From doppelgängers in The Double and Enemy to nuns in Ida and Philomena, this years Abu Dhabi Film Festival schedule features a bumper bag of trends.
Mia Wasikowska and Jesse Eisenberg
The increasingly prolific actress appears in both The Double and Only Lovers Left Alive. We’re having an office wager over the number of different ways that her name will be pronounced during the week. Perhaps it’s better just sticking to “Mia”. As for Eisenberg, The Social Network star also appears in two films: the environmental drama Night Moves and The Double, which is about ...
Richard Ayoade’s Dostoyevsky-inspired drama The Double stars Eisenberg as a meek office worker facing a much cooler version of himself, while the Canadian director Denis Villeneuve’s Enemy features not one but two Jake Gyllenhaals (simmer down, ladies).
Less fun, more commonplace, the issue of gridlock is covered in Holy GRA, a documentary looking at life around Rome’s ring road, and Cairo Drive, which moves the viewpoint to Egypt’s car-choked capital.
Bosnia may have recently qualified for their first football World Cup finals, but there were undoubtedly bigger cheers in Sarajevo with the news that two Bosnian directors are in this year’s ADFF line-up. An Episode in the Life of an Iron Picker, by Danis Tanovic might not appear to be a massive heap of laughs, but the narrative picked up Jury Grand Prix in Berlin and is the Bosnian entry for next year’s Oscars. Then there’s Jasmila Žbanic’s For Those Who Can Tell No Tales, a poignant drama examining the ethnic cleansing of Bosniaks in the 1990s.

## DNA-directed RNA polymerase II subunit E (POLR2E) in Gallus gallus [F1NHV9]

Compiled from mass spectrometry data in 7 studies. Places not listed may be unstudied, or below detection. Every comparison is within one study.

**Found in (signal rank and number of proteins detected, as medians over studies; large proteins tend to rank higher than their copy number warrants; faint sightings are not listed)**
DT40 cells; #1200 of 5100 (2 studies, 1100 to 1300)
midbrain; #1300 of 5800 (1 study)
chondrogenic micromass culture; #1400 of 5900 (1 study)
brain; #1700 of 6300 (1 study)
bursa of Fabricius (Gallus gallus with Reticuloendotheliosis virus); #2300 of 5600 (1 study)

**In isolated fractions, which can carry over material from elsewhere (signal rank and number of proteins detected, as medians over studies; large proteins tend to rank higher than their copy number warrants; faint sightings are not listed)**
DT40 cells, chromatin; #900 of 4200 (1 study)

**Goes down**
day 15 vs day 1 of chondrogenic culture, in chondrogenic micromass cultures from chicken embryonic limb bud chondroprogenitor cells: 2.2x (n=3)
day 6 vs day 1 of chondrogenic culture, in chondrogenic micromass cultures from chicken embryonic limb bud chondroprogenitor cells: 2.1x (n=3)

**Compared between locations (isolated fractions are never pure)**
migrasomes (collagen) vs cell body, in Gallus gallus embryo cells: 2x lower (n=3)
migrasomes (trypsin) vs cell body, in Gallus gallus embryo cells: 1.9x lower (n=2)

The real world often has far more horrible stories than anyone could dream up. The Irrfan Khan-starring drama Qissa, which deals with the aftermath of the 1947 separation of India, as well as the documentary The Kill Team, which is about a young soldier who tried to alert the US military to horrific murders being committed by American soldiers in Afghanistan, are real-life-inspired. The Missing Picture is a sobering animated documentary chronicling Pol Pot’s dictatorship in Cambodia and the winner of the Cannes Un Certain Regard prize.
The never-ending search for new fuel sources is at the core of several new films screening at the festival. Holy Field Holy War is the latest in a gush of films looking at fracking. The Reconstruction is a character-based drama about the trials of an oil drill inspector, while Pandora’s Promise is a documentary examining the possibilities of nuclear power, and Night Moves follows three radical environmentalists who come together to blow up a hydroelectric dam.
The sisters get a double showing in Ida, a Polish drama that sees a young woman preparing to join a convent, and the critically acclaimed Philomena, in which Judi Dench attempts to find the son who was taken from her while she was trapped in an Irish nunnery.
• For screening times and locations, go to www.adff.ae